I really don’t set out to write “issue oriented” stories, although some might be considered that. I do pour emotions, thoughts, and feelings into my characters that I want people to feel. But, I want them to be entertained, forgetting their own cares for a few hours as well. My life has been so joyful in the time I’ve spent in someone else’s world, meeting their characters, and being a part of their story. Whether I’ve laughed, cried, or shivered, it’s always exciting. That’s what I’m hoping to give my readers.

What kind of day job does a writer like you have? Has anything in your real life filtered through to your work?

Right now I have two jobs: full-time mom and full-time writer. I used to be a social worker, which put me in daily contact with so many interesting people. They had problems, some of them quite severe, and this has definitely trickled into character traits, reactions, and knowledge about the desperation in some people’s lives. My eyes are open to situations I didn’t experience in my personal life.

Could you tell us about some of these 'situations.'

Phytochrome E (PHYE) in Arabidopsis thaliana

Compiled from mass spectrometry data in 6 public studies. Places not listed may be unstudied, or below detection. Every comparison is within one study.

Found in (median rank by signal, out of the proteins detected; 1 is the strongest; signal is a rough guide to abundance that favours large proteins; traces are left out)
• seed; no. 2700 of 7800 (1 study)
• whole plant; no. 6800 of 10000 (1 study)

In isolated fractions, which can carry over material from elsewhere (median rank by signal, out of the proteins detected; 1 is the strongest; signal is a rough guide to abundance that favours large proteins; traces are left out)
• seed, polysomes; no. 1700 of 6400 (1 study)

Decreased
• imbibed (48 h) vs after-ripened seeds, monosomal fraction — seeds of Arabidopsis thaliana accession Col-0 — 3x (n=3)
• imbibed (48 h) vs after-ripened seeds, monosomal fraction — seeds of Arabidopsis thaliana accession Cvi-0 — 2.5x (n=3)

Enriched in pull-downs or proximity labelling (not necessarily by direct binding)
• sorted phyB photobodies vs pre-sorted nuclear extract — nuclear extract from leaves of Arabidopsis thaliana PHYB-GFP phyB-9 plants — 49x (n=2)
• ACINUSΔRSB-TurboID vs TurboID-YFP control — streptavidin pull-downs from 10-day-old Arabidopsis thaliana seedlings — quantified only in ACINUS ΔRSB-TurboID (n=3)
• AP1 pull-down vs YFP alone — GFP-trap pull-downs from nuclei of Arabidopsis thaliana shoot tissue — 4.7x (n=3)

Well, I couldn’t relay specific situations, but I can say that many people live on the edge of or directly in things that others may not realize when they pass them on the street. Things like homelessness, abuse in all forms, mental and physical disabilities, severe family dysfunction, reorienting after incarceration, deadly drug and alcohol addiction, the list goes on and on. Usually, it’s not one, but a combination of several of these factors they face, and their day to day survival is stressful. I met some amazing adults and children as well.

Going off subject, I like to ask what people would change about today's education system. What would you like to see changed?

Ah, so many things. If I had to pick one, I’d say I’m quite passionate about school libraries. The cuts being made in them is an outrage. I volunteer in an elementary library, and it is vital for so many students. Our librarian was cut, then suddenly reinstated, but year to year we don’t know what will happen. She has no money to purchase new books. There have been cuts in the RIF (Reading Is Fundamental) program, and some children have no personal books other than what they receive from RIF. Many of their parents don’t take them to the public library, so without school libraries, where will we be?